Although 2000 of the world’s languages are African, they are hardly represented in technology. This is due to colonialism, which has impacted the promotion, preservation, and integration of African languages. As a result, their names, cultures, places, and history are not understood in the technological space. Masakhane wants to change that. They aim to strengthen and advance Natural Language Processing research in African languages, for Africans, and by Africans. This technological progress should be achieved in the spirit of human dignity, well-being, and equality. Through inclusive community building, open participatory research and multidisciplinary, Africans should be able to shape and own this progress. Now they have been awarded the Ars Electronica Award for Digital Humanity by the Austrian Federal Ministry for European and International Affairs.
What are the challenges in processing and using African languages in the technology sector, and how is Masakhane trying to overcome them?
Chris Emezue: Challenges in processing African languages include the lack of tailored technologies and infrastructure, limited datasets, and funding constraints. Masakhane addresses these by building a community of researchers and facilitating data collection. It aims to overcome linguistic diversity, data scarcity, and limited resources by providing guidance and support, fostering engagement, and enhancing corpus availability.
Are there specific projects or applications that have been advanced by Masakhane?
Chris Emezue: Challenges in African language processing include machine translation, text-to-speech, named entity recognition (NER), sentiment analysis, and part-of-speech tagging. Community projects such as MasakhaNER (https://arxiv.org/abs/2103.11811), MasakhaNEWS (https://arxiv.org/abs/2304.09972), and MasakhaPOS (https://arxiv.org/abs/2305.13989) have contributed to the development of datasets and benchmarks. Other initiatives focus on creating keyboards for easier language input and improving the quality of existing datasets. The development of speech recognition (https://arxiv.org/abs/2103.07762, https://arxiv.org/abs/2207.00688), machine translation (https://arxiv.org/abs/2204.04306, https://aclanthology.org/2022.naacl-main.223.pdf ), African language datasets, and language resources/toolkits are essential objectives. These efforts also support downstream NLP tasks like NER, POS tagging, and question answering.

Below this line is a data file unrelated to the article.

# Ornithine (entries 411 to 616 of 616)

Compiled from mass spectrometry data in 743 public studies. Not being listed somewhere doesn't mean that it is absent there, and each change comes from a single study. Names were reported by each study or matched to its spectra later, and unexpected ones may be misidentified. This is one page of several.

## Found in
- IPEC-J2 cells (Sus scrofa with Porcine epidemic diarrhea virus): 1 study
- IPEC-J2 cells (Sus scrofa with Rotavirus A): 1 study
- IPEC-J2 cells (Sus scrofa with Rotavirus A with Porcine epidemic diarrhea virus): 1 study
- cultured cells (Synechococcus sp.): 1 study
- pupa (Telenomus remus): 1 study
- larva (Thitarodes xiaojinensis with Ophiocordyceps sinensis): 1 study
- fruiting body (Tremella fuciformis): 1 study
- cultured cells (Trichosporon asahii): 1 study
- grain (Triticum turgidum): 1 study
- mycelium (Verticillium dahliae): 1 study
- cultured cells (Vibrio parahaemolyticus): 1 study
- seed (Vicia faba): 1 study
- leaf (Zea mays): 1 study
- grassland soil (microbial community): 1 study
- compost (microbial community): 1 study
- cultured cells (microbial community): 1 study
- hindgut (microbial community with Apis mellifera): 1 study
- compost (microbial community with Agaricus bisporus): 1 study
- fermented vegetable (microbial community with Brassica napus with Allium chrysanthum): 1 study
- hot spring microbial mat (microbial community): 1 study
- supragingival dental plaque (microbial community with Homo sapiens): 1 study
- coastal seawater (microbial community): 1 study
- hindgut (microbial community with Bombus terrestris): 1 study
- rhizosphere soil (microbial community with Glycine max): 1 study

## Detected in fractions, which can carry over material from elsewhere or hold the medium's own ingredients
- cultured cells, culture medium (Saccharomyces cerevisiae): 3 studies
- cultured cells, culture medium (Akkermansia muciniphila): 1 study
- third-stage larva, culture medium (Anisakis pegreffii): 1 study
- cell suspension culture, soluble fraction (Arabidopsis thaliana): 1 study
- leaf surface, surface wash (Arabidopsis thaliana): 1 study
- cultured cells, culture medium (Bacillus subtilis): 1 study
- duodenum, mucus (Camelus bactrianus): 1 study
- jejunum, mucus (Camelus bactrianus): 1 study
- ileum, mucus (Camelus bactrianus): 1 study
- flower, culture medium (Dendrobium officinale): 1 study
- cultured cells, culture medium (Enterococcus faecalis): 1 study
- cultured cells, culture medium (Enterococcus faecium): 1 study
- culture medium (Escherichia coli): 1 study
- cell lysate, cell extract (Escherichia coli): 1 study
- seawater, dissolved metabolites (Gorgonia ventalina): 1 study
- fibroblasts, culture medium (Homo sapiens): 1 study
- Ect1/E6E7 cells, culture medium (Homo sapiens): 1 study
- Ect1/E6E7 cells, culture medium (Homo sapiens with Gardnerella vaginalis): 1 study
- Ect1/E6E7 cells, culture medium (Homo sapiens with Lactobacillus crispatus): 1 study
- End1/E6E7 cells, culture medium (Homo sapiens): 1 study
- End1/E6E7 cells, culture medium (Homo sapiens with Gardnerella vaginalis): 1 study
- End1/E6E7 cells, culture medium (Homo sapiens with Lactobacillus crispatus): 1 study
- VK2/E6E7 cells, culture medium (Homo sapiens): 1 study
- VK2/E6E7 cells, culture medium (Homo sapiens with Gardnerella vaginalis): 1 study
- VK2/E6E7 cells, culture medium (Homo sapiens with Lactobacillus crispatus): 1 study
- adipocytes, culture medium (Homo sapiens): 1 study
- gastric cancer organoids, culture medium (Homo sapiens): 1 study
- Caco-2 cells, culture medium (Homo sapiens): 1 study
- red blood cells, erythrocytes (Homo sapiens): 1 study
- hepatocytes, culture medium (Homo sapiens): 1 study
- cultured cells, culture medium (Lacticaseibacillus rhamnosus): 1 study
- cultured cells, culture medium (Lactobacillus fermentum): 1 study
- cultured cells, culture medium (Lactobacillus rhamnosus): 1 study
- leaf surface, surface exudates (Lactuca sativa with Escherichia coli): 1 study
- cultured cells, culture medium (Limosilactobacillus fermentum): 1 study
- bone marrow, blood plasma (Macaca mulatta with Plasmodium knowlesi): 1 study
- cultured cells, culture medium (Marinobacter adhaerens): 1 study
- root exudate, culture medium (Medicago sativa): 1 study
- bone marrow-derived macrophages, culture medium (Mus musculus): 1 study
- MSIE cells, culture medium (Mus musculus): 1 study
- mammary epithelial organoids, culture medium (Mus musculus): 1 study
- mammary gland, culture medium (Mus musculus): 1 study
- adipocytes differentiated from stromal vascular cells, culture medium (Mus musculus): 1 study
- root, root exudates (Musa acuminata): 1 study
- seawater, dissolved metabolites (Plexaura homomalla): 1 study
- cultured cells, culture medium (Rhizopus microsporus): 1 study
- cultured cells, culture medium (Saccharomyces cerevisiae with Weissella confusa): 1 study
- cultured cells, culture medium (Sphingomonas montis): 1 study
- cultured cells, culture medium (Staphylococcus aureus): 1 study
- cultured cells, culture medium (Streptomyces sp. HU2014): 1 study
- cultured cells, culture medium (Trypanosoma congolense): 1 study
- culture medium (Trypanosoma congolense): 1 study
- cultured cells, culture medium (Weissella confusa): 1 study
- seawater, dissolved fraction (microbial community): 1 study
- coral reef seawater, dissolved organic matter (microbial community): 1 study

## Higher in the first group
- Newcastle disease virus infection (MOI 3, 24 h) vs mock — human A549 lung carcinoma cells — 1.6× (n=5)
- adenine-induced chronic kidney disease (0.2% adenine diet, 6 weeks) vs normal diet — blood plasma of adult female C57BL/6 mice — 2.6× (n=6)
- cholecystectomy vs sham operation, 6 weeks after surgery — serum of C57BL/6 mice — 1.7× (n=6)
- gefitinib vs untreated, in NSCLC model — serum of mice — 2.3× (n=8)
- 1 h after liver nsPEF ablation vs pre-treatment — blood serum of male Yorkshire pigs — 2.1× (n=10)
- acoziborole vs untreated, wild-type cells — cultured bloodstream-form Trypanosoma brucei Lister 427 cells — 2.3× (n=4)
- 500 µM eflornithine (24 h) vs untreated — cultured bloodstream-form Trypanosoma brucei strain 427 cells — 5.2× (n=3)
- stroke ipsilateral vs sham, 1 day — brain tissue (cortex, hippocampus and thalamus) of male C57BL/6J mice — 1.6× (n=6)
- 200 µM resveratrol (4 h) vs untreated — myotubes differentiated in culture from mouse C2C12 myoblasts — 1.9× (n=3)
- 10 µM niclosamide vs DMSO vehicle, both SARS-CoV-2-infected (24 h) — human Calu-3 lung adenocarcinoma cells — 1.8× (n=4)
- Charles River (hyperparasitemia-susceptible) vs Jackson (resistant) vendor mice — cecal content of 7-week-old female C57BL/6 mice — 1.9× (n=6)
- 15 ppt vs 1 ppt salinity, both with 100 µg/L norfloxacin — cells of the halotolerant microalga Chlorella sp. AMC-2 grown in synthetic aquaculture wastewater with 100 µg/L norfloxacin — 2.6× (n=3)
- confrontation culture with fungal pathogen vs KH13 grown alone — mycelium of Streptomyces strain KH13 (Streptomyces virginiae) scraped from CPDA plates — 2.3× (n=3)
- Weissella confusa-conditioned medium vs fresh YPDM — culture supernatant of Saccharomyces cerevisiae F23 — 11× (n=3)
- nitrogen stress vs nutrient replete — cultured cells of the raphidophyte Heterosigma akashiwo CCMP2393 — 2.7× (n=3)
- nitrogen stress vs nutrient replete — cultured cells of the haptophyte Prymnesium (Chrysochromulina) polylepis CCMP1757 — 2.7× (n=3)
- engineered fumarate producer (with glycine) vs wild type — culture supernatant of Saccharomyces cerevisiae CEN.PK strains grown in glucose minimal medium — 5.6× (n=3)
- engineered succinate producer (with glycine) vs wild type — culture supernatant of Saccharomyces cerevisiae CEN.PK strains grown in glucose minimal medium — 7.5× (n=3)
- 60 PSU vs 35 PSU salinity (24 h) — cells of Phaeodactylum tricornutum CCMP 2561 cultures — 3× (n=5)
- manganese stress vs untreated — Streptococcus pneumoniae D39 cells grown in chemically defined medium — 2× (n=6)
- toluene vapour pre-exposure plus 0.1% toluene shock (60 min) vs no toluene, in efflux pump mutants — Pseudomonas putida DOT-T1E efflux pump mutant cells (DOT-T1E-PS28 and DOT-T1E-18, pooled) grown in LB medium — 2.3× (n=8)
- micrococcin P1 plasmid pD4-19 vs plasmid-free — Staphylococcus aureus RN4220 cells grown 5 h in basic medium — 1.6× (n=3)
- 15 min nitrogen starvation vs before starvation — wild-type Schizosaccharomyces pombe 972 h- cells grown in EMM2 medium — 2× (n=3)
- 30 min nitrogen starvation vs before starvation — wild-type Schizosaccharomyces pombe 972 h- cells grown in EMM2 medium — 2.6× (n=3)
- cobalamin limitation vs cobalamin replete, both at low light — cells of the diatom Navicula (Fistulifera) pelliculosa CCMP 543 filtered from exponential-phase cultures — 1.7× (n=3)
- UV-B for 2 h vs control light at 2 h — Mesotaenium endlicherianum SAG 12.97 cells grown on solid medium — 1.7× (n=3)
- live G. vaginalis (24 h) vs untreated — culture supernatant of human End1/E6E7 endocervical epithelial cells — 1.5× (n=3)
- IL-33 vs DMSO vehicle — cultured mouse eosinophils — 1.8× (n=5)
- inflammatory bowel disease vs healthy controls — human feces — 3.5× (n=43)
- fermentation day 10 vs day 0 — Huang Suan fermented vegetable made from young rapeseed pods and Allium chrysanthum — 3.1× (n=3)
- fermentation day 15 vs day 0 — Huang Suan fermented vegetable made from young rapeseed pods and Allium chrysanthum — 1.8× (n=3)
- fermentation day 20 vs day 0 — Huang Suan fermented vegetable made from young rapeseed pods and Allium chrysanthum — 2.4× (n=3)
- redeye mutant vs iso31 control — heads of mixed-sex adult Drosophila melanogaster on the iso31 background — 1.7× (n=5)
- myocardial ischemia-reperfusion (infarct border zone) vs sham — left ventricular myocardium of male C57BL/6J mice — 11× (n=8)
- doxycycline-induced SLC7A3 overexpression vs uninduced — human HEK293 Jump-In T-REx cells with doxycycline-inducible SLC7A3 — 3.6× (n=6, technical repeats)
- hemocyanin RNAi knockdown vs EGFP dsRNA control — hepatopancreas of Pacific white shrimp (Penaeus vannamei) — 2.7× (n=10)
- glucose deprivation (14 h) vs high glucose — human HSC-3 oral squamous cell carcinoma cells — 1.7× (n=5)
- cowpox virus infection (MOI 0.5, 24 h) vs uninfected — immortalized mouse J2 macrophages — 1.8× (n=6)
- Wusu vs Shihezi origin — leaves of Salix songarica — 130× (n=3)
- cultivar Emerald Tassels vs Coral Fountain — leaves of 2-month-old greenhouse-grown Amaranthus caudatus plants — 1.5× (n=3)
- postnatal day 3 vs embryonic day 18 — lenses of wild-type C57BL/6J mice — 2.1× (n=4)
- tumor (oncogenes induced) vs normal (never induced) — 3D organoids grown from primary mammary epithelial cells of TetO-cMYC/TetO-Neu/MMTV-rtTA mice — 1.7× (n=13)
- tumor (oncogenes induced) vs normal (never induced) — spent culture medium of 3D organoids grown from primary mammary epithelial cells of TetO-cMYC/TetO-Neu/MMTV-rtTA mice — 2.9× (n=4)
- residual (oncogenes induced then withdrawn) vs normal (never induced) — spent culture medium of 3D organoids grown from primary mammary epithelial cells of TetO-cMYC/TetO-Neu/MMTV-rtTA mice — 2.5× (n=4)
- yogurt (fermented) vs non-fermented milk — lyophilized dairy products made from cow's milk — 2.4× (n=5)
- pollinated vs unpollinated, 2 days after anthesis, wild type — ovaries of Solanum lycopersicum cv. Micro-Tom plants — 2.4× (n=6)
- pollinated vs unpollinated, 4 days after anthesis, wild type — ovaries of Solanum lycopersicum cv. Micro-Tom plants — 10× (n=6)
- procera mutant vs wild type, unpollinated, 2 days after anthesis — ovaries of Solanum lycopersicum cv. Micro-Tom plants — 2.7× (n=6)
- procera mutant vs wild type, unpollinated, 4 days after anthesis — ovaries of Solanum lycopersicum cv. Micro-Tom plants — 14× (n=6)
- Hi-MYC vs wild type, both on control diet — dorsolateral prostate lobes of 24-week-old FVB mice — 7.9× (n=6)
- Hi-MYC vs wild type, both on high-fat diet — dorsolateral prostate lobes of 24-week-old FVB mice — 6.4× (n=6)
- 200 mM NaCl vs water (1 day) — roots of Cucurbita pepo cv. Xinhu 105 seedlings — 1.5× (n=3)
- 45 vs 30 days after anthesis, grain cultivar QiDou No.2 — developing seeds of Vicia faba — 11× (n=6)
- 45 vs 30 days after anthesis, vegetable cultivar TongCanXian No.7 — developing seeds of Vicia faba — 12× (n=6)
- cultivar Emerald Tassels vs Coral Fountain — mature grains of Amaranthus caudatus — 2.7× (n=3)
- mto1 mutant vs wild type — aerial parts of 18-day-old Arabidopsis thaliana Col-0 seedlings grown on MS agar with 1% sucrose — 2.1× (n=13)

What impact might Masakhane’s work have on education, economics, and cultural diversity in Africa?
Chris Emezue: Masakhane’s work has had a significant impact on education, and cultural diversity in Africa. By creating datasets and models for African languages and facilitating easy contributions from African researchers, it has lowered barriers to NLP research in Africa. The platform’s online presence, meetups, and workshops have provided opportunities for researchers to contribute to and collaborate on promoting African languages research in NLP. Economically, Masakhane expands language technology markets in Africa and encourages local content creation. Culturally, Masakhane empowers indigenous communities by supporting African languages, fosters cultural diversity and exchange, and promotes inclusion by enhancing understanding and communication in one’s own language. Additionally, it acts as an incubator for research talent, positioning individuals to shape the future and influence developments in the field.
How can people interested in promoting African languages and technologies contribute to Masakhane?
Chris Emezue: To contribute to Masakhane’s mission of promoting African languages and technologies, individuals can take several steps. Firstly, joining the online community (Slack and mailing list) is essential for Capacity and Community Building as Masakhane members. Secondly, individuals can support the work in various ways: Collaboration for resource (datasets/tools) creation and governance for existing models or project-specific funding, and language activism and Policy work by individuals working for governments and NGOs to advocate on behalf of Masakhane. The key is to work inclusively and consider African languages as integral to the process, rather than treating them as separate entities.
What are Masakhane’s plans and goals for the future?
Chris Emezue: Masakhane’s future plans and goals include fostering collaboration on research specific to Africa, mentoring and training young/early career researchers in NLP, expanding language coverage, addressing underrepresented languages and dialectal variations, enhancing language technology applications, and advocating for the significance of African languages in policy discussions.
The project can be viewed during this year’s Ars Electronica Festival. The festival highlights can be found here.
Masakhane (https://www.masakhane.io) (Multinational) is the OPEN RESEARCH, PARTICIPATORY, GRASSROOTS NLP INITIATIVE FOR AFRICANS BY AFRICANS, with the aim of putting African research in NLP on the map, by holistically tackling the problems facing NLP. Founded in 2019, Masakhane has since garnered over 2000 researchers from over 30 African countries, published state-of-the-art research (including a 2021 Wikimedia award of the year) for over 38 African languages at various venues, and has built a thriving community. Our goal is for Africans to shape and own these technological advances towards human dignity, well-being and equity, through inclusive community building, open participatory research and multidisciplinarity.